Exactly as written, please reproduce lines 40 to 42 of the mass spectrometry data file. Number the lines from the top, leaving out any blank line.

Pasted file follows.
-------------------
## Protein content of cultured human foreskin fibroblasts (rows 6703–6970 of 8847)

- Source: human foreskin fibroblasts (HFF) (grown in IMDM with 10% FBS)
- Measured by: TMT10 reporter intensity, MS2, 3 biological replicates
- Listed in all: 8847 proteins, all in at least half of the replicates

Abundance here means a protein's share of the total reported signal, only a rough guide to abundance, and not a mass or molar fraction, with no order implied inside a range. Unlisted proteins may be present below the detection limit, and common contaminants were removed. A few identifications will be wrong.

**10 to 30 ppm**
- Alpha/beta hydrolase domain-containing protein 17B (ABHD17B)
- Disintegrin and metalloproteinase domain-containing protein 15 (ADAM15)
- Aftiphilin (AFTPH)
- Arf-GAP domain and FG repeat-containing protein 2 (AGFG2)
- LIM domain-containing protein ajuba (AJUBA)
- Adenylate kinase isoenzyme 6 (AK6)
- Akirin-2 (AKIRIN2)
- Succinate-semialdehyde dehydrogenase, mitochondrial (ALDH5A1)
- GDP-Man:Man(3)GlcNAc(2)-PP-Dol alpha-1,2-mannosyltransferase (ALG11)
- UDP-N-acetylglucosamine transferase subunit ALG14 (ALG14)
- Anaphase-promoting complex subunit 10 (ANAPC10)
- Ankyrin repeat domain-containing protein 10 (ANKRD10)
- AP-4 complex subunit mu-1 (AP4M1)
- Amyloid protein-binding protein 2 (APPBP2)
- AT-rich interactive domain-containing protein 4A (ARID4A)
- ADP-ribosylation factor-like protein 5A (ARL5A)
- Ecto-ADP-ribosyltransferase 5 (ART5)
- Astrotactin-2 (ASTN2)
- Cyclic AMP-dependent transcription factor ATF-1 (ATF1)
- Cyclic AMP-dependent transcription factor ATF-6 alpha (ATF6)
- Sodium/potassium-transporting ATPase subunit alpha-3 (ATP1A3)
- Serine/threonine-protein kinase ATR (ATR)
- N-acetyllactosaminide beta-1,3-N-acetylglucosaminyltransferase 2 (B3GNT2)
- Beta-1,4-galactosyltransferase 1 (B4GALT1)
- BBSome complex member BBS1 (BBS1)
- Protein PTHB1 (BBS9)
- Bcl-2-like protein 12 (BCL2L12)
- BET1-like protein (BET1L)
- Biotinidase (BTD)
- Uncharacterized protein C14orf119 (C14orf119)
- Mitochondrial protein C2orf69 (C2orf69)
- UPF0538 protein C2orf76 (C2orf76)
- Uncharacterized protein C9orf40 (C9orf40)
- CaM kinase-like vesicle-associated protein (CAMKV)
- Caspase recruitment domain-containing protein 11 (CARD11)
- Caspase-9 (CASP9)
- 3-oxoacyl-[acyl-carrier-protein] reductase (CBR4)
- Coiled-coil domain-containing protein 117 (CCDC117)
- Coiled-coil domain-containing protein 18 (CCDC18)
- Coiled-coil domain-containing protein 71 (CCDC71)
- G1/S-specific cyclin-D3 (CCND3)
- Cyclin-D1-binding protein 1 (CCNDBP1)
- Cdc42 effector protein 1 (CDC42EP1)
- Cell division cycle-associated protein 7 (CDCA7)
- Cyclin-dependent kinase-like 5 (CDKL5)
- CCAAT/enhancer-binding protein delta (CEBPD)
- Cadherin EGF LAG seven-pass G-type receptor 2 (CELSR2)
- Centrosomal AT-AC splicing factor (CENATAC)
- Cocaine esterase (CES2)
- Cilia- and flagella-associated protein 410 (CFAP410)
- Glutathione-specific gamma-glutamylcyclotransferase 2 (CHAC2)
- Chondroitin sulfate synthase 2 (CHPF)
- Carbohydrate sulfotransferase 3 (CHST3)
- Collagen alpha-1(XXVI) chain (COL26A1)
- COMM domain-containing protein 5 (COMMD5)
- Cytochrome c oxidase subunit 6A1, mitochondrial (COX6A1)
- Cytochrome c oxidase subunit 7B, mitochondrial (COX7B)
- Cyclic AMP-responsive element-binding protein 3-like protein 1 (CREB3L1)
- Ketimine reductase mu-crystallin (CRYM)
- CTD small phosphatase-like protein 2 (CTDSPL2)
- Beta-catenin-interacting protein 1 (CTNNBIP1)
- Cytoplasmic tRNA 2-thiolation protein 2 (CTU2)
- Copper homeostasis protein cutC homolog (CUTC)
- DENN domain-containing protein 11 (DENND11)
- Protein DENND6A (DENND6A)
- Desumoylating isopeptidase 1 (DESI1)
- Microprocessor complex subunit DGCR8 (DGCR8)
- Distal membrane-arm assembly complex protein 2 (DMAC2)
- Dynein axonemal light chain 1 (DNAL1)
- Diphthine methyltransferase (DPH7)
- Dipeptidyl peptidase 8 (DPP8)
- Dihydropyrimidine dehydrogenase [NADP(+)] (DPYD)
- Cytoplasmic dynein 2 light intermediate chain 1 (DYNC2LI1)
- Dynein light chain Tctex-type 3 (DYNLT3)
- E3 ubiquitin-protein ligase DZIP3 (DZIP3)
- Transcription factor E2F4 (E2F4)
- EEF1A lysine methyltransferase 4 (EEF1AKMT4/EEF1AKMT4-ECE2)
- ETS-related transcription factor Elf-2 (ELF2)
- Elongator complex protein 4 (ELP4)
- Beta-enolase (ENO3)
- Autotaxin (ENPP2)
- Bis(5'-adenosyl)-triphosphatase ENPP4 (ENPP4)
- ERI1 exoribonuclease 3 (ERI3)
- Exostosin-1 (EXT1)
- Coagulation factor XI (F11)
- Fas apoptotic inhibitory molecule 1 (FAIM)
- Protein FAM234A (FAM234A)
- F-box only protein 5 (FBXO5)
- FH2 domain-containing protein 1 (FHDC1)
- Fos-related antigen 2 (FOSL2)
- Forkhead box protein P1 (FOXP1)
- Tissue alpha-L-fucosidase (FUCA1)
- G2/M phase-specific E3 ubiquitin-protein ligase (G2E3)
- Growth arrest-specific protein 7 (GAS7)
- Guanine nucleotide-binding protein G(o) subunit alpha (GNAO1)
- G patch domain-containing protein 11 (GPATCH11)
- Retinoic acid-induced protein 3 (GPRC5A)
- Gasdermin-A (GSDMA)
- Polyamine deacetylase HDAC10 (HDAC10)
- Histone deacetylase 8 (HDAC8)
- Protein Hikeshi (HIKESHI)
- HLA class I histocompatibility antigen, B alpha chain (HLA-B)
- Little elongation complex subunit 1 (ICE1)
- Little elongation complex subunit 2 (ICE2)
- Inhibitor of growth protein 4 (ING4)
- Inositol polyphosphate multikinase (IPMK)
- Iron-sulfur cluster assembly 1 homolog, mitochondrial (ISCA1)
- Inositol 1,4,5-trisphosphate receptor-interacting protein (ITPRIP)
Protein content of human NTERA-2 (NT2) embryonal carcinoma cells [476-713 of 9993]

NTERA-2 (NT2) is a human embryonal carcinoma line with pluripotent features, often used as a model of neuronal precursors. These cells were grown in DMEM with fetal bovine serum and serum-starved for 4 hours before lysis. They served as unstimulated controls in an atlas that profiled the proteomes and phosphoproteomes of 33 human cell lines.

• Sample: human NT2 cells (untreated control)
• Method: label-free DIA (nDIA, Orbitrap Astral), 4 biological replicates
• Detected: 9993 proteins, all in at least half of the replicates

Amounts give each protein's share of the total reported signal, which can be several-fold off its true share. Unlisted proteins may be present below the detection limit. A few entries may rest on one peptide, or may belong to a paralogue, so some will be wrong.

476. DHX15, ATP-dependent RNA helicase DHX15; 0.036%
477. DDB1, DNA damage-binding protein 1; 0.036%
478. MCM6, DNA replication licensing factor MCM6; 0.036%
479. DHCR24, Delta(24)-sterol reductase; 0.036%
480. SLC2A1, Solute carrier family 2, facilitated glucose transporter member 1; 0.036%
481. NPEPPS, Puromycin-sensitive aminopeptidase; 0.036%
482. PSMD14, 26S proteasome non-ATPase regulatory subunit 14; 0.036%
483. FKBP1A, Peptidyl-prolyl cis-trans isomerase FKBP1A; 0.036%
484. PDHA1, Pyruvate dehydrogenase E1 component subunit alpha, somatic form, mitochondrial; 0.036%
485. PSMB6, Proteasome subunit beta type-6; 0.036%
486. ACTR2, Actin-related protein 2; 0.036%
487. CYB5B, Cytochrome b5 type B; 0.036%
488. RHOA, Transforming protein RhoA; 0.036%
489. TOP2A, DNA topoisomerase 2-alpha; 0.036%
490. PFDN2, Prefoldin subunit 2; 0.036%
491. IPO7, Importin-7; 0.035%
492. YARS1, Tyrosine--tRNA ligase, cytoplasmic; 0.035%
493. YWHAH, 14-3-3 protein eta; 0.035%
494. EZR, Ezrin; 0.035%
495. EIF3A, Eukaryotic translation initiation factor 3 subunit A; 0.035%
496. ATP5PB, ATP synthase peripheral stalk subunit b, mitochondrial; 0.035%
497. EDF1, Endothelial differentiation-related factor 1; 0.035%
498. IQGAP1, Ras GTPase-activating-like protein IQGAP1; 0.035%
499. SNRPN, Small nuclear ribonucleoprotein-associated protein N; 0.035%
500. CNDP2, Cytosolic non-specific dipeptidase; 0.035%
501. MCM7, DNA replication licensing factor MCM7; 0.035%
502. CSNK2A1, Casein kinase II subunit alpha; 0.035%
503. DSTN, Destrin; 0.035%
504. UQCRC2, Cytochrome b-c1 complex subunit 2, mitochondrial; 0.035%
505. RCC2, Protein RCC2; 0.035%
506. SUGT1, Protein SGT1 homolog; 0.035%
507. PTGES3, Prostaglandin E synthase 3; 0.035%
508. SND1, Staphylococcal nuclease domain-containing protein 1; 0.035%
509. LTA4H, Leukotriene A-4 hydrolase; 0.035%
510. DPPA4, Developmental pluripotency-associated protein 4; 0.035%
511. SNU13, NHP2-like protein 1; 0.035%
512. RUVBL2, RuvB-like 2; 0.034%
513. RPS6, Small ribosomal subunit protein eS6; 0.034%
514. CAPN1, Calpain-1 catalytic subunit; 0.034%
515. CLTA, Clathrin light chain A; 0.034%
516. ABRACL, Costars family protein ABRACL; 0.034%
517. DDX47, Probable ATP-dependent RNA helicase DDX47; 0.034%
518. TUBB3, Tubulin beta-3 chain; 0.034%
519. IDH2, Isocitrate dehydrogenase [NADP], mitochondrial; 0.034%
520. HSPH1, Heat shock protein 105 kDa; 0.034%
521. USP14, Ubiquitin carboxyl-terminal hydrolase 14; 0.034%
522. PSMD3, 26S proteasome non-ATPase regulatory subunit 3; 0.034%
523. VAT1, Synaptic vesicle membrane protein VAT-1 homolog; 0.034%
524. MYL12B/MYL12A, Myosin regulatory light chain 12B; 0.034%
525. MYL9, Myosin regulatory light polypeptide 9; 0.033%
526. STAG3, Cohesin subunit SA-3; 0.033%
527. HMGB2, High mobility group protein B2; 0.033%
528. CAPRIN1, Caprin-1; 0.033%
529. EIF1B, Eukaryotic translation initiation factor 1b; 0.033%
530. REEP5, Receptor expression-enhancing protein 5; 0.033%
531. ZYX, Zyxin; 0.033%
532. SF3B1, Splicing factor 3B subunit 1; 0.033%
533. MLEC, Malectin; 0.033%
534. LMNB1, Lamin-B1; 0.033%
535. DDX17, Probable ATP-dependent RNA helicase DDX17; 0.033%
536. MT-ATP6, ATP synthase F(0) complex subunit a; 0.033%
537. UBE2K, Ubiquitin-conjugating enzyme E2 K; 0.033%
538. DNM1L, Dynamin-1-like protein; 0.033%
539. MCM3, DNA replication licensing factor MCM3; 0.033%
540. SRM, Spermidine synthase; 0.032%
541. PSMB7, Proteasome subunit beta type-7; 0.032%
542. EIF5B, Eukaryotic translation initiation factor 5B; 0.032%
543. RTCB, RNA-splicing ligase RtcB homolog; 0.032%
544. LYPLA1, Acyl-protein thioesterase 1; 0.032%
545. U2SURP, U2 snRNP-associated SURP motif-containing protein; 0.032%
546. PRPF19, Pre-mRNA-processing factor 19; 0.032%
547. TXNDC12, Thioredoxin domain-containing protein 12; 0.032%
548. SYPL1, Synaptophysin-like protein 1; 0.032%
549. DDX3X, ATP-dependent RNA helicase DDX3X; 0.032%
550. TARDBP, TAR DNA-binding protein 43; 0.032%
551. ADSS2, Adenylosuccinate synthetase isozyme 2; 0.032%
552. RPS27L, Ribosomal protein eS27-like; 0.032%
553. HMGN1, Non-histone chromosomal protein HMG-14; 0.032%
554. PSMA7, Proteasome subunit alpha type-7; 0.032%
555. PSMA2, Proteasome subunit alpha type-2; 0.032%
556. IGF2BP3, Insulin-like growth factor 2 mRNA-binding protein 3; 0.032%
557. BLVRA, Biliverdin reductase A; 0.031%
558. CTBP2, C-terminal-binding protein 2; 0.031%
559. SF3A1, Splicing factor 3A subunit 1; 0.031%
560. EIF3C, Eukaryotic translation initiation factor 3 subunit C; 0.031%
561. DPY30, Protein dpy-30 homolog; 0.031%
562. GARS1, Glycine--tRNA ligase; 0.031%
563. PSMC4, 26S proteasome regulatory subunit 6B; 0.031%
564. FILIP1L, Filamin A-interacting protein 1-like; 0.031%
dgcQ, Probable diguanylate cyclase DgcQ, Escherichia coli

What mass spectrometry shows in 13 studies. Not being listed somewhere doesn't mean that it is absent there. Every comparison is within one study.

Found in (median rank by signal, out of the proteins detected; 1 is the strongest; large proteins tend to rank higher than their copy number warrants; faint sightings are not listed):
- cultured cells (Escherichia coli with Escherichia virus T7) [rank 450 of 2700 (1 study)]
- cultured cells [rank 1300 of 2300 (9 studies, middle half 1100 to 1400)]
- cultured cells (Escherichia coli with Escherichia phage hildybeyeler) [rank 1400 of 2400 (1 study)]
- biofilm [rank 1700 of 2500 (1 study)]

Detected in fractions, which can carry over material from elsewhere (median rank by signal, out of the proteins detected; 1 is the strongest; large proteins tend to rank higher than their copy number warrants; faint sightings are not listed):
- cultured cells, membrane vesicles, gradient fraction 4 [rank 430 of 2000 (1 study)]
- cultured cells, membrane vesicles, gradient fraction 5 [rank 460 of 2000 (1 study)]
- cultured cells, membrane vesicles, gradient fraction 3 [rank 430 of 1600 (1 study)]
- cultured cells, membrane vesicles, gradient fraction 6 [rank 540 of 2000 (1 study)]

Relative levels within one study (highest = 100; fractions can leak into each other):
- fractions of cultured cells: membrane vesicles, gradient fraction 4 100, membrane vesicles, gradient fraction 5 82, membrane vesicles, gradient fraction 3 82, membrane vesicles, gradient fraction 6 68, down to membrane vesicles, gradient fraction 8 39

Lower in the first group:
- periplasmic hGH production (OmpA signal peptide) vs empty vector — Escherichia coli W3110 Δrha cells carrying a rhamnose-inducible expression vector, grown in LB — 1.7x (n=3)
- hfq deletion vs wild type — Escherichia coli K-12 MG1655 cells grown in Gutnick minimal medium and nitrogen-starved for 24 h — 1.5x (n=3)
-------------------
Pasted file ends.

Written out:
- CaM kinase-like vesicle-associated protein (CAMKV)
- Caspase recruitment domain-containing protein 11 (CARD11)
- Caspase-9 (CASP9)